Telecom firms asked to improve internet services
This file photo shows a cell tower.
Telecom firms asked to improve internet services
Cecille Suerte Felipe (The Philippine Star) - September 25, 2020 - 12:00am

MANILA, Philippines — Sen. Grace Poe has asked telecommunications companies to expedite the construction of connectivity infrastructure to improve internet service for children and students who need to rely increasingly on online education.

Poe also called on major players to strengthen their partnerships with small telcos in the provinces, especially in remote areas, to make their services most beneficial to subscribers. A major telco player said it costs roughly P15 million to build a cell tower.

Sen. Sherwin Gatchalian also made a similar call as he urged wholesale bandwidth providers to enter the provincial market to improve the speed of internet service for distance learning.

He noted that telecommunications companies in the provinces revealed during Wednesday’s Senate public services committee hearing that they can only provide 2 megabits per second up to 20 Mbps of internet speed, which is way below the average for live events. The minimum speed for streaming video is at least 3 Mbps.

Gatchalian raised the concern in the light of the opening of classes in public schools on Oct. 5, when the country’s estimated 28 million learners would begin to take lessons online.

“When school, we have a total of 27.9 million learners – 24.5 million kinder to senior high school and 3.4 million in the tertiary level expected to depend on internet connectivity. We can anticipate internet congestion especially during peak hours when most, if not all, are online for their distance learning,” he pointed out.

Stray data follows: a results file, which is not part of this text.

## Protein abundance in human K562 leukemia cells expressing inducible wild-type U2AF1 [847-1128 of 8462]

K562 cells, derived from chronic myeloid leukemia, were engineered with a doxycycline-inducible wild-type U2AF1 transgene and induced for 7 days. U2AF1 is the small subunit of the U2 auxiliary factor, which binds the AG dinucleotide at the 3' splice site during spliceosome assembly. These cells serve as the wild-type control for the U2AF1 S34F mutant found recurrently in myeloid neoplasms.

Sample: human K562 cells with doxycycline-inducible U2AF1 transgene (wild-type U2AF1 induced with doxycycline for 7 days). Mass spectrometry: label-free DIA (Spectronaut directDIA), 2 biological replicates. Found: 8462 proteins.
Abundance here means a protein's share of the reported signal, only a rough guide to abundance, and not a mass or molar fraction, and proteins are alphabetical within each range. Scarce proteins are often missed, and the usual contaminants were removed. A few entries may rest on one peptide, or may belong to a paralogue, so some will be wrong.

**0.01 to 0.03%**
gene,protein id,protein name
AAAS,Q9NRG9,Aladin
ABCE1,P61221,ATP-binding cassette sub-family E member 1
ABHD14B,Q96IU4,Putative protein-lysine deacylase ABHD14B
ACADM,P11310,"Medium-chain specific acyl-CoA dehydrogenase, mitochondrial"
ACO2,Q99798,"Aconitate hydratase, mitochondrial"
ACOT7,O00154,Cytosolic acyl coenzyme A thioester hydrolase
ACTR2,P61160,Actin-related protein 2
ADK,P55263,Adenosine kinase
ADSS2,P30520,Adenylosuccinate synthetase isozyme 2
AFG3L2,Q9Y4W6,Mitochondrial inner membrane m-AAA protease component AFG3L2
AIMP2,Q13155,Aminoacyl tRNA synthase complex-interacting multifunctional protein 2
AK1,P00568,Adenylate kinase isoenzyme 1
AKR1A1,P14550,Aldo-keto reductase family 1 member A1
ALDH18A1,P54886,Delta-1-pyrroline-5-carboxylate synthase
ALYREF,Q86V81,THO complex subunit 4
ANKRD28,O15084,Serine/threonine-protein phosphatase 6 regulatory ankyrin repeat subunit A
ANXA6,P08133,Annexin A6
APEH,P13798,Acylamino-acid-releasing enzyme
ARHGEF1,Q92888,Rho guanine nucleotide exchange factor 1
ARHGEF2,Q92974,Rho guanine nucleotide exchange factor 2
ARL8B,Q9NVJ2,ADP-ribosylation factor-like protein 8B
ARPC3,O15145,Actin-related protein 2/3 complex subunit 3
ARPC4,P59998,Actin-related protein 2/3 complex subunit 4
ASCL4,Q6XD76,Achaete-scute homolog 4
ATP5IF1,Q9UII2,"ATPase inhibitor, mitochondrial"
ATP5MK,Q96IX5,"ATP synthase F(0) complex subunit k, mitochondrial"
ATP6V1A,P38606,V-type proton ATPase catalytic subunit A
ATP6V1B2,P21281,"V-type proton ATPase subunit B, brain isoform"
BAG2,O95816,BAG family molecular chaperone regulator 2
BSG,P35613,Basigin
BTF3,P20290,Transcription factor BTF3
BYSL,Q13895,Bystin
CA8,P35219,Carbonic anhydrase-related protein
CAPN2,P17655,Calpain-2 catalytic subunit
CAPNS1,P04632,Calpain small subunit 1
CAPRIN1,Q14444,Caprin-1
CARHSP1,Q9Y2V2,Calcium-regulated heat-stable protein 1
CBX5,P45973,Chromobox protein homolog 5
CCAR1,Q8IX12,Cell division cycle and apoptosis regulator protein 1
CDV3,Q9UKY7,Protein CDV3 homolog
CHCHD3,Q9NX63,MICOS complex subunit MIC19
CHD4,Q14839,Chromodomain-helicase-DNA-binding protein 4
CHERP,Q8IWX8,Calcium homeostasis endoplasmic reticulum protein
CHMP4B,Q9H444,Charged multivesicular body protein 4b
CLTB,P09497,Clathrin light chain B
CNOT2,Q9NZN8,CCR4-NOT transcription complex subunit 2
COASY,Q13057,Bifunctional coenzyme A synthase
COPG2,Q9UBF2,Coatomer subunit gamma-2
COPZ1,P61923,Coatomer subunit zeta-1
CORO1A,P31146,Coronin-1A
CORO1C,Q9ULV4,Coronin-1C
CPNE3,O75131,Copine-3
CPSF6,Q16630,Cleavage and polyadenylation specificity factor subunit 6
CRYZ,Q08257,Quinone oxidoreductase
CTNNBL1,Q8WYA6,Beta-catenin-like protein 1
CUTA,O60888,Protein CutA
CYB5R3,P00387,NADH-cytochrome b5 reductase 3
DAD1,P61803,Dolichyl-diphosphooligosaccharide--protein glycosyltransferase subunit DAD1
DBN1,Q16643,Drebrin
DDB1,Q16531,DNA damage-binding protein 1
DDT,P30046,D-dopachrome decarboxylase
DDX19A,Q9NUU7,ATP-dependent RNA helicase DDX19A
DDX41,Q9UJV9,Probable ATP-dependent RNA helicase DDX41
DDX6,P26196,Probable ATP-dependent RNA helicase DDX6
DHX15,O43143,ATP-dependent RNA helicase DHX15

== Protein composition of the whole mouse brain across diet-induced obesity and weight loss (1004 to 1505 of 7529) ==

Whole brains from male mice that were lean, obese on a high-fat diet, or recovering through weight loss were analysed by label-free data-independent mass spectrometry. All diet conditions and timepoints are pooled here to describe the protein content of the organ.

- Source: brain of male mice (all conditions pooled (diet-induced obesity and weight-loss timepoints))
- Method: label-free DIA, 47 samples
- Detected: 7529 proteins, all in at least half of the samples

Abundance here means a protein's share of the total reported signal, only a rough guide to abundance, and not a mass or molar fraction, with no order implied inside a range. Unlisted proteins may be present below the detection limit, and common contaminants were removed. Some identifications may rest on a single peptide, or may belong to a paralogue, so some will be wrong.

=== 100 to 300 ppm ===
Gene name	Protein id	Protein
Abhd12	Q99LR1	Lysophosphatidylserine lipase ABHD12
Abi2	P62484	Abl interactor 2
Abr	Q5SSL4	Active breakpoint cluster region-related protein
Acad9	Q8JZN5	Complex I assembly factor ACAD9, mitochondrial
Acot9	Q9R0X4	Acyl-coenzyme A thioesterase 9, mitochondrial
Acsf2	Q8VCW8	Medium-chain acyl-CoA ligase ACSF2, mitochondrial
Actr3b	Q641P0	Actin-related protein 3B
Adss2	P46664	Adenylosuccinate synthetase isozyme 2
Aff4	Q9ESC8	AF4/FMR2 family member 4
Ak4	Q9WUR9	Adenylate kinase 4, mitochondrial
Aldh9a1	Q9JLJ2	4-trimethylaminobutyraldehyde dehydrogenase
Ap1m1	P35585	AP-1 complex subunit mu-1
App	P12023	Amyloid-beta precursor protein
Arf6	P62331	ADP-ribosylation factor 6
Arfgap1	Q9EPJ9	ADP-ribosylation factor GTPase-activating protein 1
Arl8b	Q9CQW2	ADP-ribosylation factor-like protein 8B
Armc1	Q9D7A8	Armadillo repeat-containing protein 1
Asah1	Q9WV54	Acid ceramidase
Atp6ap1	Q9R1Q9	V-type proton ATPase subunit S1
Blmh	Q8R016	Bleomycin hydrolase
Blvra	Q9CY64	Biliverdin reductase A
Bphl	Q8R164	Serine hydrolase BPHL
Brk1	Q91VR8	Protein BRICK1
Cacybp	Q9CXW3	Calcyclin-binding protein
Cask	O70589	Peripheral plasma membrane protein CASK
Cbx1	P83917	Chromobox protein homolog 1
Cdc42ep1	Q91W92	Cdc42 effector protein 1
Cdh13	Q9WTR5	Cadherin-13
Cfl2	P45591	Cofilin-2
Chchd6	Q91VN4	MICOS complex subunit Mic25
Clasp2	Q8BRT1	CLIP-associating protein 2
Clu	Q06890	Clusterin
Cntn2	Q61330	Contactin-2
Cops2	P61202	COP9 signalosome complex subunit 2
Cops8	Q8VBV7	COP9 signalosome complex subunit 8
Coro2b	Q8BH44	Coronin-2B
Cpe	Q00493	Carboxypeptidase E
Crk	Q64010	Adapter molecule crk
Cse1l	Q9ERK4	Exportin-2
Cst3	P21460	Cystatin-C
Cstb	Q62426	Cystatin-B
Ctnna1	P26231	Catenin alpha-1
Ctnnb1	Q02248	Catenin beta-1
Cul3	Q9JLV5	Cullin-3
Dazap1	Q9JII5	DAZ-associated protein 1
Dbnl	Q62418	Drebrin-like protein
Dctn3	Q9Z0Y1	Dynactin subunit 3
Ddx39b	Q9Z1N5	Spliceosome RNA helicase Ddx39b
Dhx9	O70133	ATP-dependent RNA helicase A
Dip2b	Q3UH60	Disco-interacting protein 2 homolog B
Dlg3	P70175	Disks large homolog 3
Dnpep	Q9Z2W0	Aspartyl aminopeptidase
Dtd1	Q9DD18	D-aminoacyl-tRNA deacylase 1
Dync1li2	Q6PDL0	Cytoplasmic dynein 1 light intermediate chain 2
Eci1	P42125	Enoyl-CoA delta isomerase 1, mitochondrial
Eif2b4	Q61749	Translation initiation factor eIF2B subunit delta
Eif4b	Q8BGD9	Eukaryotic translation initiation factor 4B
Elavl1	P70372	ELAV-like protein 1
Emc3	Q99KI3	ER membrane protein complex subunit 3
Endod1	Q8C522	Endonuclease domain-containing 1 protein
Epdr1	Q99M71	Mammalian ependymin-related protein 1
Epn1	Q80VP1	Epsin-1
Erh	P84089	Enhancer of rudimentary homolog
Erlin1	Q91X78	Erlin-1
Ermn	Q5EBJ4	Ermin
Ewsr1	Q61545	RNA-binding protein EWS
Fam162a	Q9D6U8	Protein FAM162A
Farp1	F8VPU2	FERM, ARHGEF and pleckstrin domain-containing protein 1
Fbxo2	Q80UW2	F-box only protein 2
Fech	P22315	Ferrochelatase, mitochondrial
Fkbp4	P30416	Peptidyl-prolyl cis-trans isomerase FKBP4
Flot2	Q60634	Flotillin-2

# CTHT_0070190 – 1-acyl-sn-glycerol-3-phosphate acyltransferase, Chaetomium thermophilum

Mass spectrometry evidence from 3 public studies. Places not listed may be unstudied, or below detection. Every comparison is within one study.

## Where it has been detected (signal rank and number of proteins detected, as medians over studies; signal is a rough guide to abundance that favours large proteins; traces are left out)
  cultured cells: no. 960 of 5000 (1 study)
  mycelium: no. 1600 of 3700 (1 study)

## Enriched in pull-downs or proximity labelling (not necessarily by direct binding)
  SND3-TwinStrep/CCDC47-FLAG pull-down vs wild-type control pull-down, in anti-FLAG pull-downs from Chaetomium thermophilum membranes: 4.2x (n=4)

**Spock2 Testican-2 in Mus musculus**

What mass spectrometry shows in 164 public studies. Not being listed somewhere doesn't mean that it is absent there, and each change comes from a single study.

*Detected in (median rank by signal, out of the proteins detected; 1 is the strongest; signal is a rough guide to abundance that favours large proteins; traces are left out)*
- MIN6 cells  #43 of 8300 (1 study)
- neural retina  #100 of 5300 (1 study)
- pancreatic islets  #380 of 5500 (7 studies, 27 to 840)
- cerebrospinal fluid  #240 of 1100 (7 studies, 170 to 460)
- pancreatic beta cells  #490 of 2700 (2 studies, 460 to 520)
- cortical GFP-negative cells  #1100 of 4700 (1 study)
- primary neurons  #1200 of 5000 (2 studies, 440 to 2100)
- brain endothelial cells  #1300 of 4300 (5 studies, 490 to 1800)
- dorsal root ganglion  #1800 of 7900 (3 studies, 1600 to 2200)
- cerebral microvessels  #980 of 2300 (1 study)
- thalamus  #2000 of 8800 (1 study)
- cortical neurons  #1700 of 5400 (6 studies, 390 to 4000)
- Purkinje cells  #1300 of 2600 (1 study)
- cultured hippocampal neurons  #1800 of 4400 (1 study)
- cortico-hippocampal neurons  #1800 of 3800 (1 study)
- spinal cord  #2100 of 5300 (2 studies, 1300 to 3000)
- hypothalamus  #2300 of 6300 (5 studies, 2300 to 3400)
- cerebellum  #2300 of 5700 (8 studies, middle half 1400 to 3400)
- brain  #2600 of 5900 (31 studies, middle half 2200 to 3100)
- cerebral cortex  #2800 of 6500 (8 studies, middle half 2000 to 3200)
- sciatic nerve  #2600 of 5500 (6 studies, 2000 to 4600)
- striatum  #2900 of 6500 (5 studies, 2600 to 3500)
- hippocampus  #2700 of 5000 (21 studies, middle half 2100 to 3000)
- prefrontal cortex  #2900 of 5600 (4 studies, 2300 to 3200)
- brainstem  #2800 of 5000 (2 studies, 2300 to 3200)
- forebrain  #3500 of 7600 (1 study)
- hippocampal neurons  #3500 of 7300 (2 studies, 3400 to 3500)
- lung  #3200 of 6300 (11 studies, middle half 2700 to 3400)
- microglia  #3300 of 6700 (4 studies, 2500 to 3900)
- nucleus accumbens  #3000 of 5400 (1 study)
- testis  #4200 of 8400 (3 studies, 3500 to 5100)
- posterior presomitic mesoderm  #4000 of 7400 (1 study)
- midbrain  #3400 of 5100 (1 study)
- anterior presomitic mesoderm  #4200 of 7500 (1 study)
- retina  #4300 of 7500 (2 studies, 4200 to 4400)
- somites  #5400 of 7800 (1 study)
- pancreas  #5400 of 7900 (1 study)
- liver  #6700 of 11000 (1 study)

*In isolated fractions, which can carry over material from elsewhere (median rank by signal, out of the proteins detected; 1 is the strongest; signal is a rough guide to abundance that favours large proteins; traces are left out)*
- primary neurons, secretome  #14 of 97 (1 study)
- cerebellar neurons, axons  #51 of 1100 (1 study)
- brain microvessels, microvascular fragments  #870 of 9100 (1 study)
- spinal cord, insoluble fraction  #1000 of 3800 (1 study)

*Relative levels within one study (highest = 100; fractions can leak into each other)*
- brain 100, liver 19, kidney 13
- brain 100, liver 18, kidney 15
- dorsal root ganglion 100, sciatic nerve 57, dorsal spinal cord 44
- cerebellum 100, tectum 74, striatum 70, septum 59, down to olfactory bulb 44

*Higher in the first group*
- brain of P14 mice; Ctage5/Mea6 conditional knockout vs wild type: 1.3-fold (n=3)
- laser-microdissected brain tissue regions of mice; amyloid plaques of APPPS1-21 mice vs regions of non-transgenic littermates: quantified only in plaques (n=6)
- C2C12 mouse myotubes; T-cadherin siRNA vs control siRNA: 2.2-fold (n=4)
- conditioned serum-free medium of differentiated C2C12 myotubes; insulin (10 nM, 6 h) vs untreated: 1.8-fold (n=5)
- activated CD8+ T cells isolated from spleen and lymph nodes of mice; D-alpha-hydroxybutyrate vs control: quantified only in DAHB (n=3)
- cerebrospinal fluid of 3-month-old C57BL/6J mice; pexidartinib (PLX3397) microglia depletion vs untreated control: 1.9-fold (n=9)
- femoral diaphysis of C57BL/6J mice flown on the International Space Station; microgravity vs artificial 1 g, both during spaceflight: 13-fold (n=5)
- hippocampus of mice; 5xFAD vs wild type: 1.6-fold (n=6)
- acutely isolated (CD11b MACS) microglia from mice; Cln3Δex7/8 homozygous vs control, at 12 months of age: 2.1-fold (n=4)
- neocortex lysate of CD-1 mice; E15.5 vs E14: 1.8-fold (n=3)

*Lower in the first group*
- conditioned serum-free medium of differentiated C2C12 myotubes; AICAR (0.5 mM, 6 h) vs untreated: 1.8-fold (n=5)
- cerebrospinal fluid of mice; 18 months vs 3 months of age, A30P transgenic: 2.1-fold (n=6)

“Small players, who in effect act as resellers to their subscribers, need to buy more bandwidth from the service providers. It could even bring down the high cost of internet service,” Gatchalian added.

Poe stressed that telcos need to “improve internet services now more than ever.”

“Education is key to lifting people out of poverty. Keeping them deprived of internet services is akin to condemning them to poverty,” she said.

A survey conducted by the Asian Development Bank Institute revealed that 46 percent of Filipino families are not enrolling their children in school because of the COVID-19 pandemic, the second-highest number in its survey of eight ASEAN nations next to Myanmar.

Bayanihan 2 cuts down the processes for getting permits by telcos, now suddenly overwhelmed by quick approvals and timelines.

“The pandemic only underscored the heightened need for better internet service for students and people working from home. Connectivity, on its own, is not the great equalizer but it’s crucial,” Poe said.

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